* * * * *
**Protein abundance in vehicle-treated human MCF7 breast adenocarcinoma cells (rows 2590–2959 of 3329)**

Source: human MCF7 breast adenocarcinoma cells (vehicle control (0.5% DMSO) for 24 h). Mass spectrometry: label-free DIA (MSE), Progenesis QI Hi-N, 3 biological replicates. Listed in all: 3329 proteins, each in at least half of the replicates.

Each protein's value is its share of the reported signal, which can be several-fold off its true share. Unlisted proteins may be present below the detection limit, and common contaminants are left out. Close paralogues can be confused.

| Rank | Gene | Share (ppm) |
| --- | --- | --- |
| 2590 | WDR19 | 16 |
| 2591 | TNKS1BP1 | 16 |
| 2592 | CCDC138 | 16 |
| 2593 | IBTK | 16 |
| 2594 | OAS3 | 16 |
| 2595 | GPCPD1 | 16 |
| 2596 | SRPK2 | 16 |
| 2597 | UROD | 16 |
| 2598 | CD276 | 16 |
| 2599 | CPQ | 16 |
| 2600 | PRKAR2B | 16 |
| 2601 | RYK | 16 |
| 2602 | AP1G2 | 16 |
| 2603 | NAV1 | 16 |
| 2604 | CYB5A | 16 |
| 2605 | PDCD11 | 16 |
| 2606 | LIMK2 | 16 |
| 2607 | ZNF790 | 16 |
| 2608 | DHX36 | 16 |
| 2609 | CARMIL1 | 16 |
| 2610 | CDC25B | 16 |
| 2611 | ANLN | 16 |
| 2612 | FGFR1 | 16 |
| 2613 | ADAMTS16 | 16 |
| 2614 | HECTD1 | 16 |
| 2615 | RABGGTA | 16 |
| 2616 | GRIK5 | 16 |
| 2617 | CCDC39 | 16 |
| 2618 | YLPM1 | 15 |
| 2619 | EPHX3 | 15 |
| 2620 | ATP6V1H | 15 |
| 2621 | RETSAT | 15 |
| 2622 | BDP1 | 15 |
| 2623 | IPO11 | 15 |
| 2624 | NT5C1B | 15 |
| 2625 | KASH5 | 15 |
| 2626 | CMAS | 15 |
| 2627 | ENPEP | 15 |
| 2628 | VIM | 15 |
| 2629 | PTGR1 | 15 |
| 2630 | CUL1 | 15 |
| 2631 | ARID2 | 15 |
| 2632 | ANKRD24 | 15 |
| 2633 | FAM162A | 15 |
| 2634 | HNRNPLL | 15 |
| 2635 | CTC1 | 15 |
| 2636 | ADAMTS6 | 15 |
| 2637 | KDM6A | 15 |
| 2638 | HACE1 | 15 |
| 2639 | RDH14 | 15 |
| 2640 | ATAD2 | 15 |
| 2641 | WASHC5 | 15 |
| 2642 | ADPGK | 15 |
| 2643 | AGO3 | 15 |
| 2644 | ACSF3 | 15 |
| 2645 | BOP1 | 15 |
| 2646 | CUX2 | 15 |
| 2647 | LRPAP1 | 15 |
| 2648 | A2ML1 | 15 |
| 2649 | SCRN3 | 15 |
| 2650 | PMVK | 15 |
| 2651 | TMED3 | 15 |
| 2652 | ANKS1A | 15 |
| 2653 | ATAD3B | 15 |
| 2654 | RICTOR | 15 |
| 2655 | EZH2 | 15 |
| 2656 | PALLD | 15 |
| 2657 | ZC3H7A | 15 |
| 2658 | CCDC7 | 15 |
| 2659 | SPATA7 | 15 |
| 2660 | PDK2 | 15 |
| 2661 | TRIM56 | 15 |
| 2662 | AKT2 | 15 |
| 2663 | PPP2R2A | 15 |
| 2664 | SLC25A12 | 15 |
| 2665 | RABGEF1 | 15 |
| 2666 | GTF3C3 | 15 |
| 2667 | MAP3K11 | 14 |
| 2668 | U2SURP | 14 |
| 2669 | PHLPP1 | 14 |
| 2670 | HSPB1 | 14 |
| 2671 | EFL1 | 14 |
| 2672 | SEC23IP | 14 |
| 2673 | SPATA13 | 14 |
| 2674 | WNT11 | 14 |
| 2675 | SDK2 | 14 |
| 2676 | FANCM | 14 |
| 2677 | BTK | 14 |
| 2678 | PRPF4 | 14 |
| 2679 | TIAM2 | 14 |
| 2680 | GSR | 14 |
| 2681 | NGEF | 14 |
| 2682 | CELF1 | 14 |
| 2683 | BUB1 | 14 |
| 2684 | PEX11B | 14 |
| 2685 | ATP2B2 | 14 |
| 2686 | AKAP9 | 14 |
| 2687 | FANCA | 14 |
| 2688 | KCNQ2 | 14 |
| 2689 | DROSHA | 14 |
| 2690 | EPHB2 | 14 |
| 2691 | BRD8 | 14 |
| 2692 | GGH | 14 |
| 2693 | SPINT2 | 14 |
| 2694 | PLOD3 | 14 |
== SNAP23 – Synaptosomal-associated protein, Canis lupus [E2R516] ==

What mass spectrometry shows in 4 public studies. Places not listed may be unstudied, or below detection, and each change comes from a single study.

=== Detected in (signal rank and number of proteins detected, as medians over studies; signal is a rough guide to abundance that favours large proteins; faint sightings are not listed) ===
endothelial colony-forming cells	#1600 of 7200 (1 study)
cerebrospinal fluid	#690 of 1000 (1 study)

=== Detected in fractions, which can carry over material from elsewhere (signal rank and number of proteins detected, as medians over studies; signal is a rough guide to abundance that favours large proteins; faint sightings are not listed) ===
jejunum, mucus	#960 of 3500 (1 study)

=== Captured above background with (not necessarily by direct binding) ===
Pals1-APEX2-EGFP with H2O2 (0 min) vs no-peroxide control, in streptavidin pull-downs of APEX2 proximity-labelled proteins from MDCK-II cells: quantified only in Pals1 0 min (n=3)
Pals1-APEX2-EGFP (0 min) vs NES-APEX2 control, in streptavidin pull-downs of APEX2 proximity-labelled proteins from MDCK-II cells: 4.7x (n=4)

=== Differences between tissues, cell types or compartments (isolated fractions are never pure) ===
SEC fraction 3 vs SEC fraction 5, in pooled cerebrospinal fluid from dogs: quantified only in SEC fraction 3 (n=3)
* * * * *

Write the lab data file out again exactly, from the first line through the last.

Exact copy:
**Protein abundance in vehicle-treated human MCF7 breast adenocarcinoma cells (rows 2590–2959 of 3329)**

Source: human MCF7 breast adenocarcinoma cells (vehicle control (0.5% DMSO) for 24 h). Mass spectrometry: label-free DIA (MSE), Progenesis QI Hi-N, 3 biological replicates. Listed in all: 3329 proteins, each in at least half of the replicates.

Each protein's value is its share of the reported signal, which can be several-fold off its true share. Unlisted proteins may be present below the detection limit, and common contaminants are left out. Close paralogues can be confused.

| Rank | Gene | Share (ppm) |
| --- | --- | --- |
| 2590 | WDR19 | 16 |
| 2591 | TNKS1BP1 | 16 |
| 2592 | CCDC138 | 16 |
| 2593 | IBTK | 16 |
| 2594 | OAS3 | 16 |
| 2595 | GPCPD1 | 16 |
| 2596 | SRPK2 | 16 |
| 2597 | UROD | 16 |
| 2598 | CD276 | 16 |
| 2599 | CPQ | 16 |
| 2600 | PRKAR2B | 16 |
| 2601 | RYK | 16 |
| 2602 | AP1G2 | 16 |
| 2603 | NAV1 | 16 |
| 2604 | CYB5A | 16 |
| 2605 | PDCD11 | 16 |
| 2606 | LIMK2 | 16 |
| 2607 | ZNF790 | 16 |
| 2608 | DHX36 | 16 |
| 2609 | CARMIL1 | 16 |
| 2610 | CDC25B | 16 |
| 2611 | ANLN | 16 |
| 2612 | FGFR1 | 16 |
| 2613 | ADAMTS16 | 16 |
| 2614 | HECTD1 | 16 |
| 2615 | RABGGTA | 16 |
| 2616 | GRIK5 | 16 |
| 2617 | CCDC39 | 16 |
| 2618 | YLPM1 | 15 |
| 2619 | EPHX3 | 15 |
| 2620 | ATP6V1H | 15 |
| 2621 | RETSAT | 15 |
| 2622 | BDP1 | 15 |
| 2623 | IPO11 | 15 |
| 2624 | NT5C1B | 15 |
| 2625 | KASH5 | 15 |
| 2626 | CMAS | 15 |
| 2627 | ENPEP | 15 |
| 2628 | VIM | 15 |
| 2629 | PTGR1 | 15 |
| 2630 | CUL1 | 15 |
| 2631 | ARID2 | 15 |
| 2632 | ANKRD24 | 15 |
| 2633 | FAM162A | 15 |
| 2634 | HNRNPLL | 15 |
| 2635 | CTC1 | 15 |
| 2636 | ADAMTS6 | 15 |
| 2637 | KDM6A | 15 |
| 2638 | HACE1 | 15 |
| 2639 | RDH14 | 15 |
| 2640 | ATAD2 | 15 |
| 2641 | WASHC5 | 15 |
| 2642 | ADPGK | 15 |
| 2643 | AGO3 | 15 |
| 2644 | ACSF3 | 15 |
| 2645 | BOP1 | 15 |
| 2646 | CUX2 | 15 |
| 2647 | LRPAP1 | 15 |
| 2648 | A2ML1 | 15 |
| 2649 | SCRN3 | 15 |
| 2650 | PMVK | 15 |
| 2651 | TMED3 | 15 |
| 2652 | ANKS1A | 15 |
| 2653 | ATAD3B | 15 |
| 2654 | RICTOR | 15 |
| 2655 | EZH2 | 15 |
| 2656 | PALLD | 15 |
| 2657 | ZC3H7A | 15 |
| 2658 | CCDC7 | 15 |
| 2659 | SPATA7 | 15 |
| 2660 | PDK2 | 15 |
| 2661 | TRIM56 | 15 |
| 2662 | AKT2 | 15 |
| 2663 | PPP2R2A | 15 |
| 2664 | SLC25A12 | 15 |
| 2665 | RABGEF1 | 15 |
| 2666 | GTF3C3 | 15 |
| 2667 | MAP3K11 | 14 |
| 2668 | U2SURP | 14 |
| 2669 | PHLPP1 | 14 |
| 2670 | HSPB1 | 14 |
| 2671 | EFL1 | 14 |
| 2672 | SEC23IP | 14 |
| 2673 | SPATA13 | 14 |
| 2674 | WNT11 | 14 |
| 2675 | SDK2 | 14 |
| 2676 | FANCM | 14 |
| 2677 | BTK | 14 |
| 2678 | PRPF4 | 14 |
| 2679 | TIAM2 | 14 |
| 2680 | GSR | 14 |
| 2681 | NGEF | 14 |
| 2682 | CELF1 | 14 |
| 2683 | BUB1 | 14 |
| 2684 | PEX11B | 14 |
| 2685 | ATP2B2 | 14 |
| 2686 | AKAP9 | 14 |
| 2687 | FANCA | 14 |
| 2688 | KCNQ2 | 14 |
| 2689 | DROSHA | 14 |
| 2690 | EPHB2 | 14 |
| 2691 | BRD8 | 14 |
| 2692 | GGH | 14 |
| 2693 | SPINT2 | 14 |
| 2694 | PLOD3 | 14 |
== SNAP23 – Synaptosomal-associated protein, Canis lupus [E2R516] ==

What mass spectrometry shows in 4 public studies. Places not listed may be unstudied, or below detection, and each change comes from a single study.

=== Detected in (signal rank and number of proteins detected, as medians over studies; signal is a rough guide to abundance that favours large proteins; faint sightings are not listed) ===
endothelial colony-forming cells	#1600 of 7200 (1 study)
cerebrospinal fluid	#690 of 1000 (1 study)

=== Detected in fractions, which can carry over material from elsewhere (signal rank and number of proteins detected, as medians over studies; signal is a rough guide to abundance that favours large proteins; faint sightings are not listed) ===
jejunum, mucus	#960 of 3500 (1 study)

=== Captured above background with (not necessarily by direct binding) ===
Pals1-APEX2-EGFP with H2O2 (0 min) vs no-peroxide control, in streptavidin pull-downs of APEX2 proximity-labelled proteins from MDCK-II cells: quantified only in Pals1 0 min (n=3)
Pals1-APEX2-EGFP (0 min) vs NES-APEX2 control, in streptavidin pull-downs of APEX2 proximity-labelled proteins from MDCK-II cells: 4.7x (n=4)

=== Differences between tissues, cell types or compartments (isolated fractions are never pure) ===
SEC fraction 3 vs SEC fraction 5, in pooled cerebrospinal fluid from dogs: quantified only in SEC fraction 3 (n=3)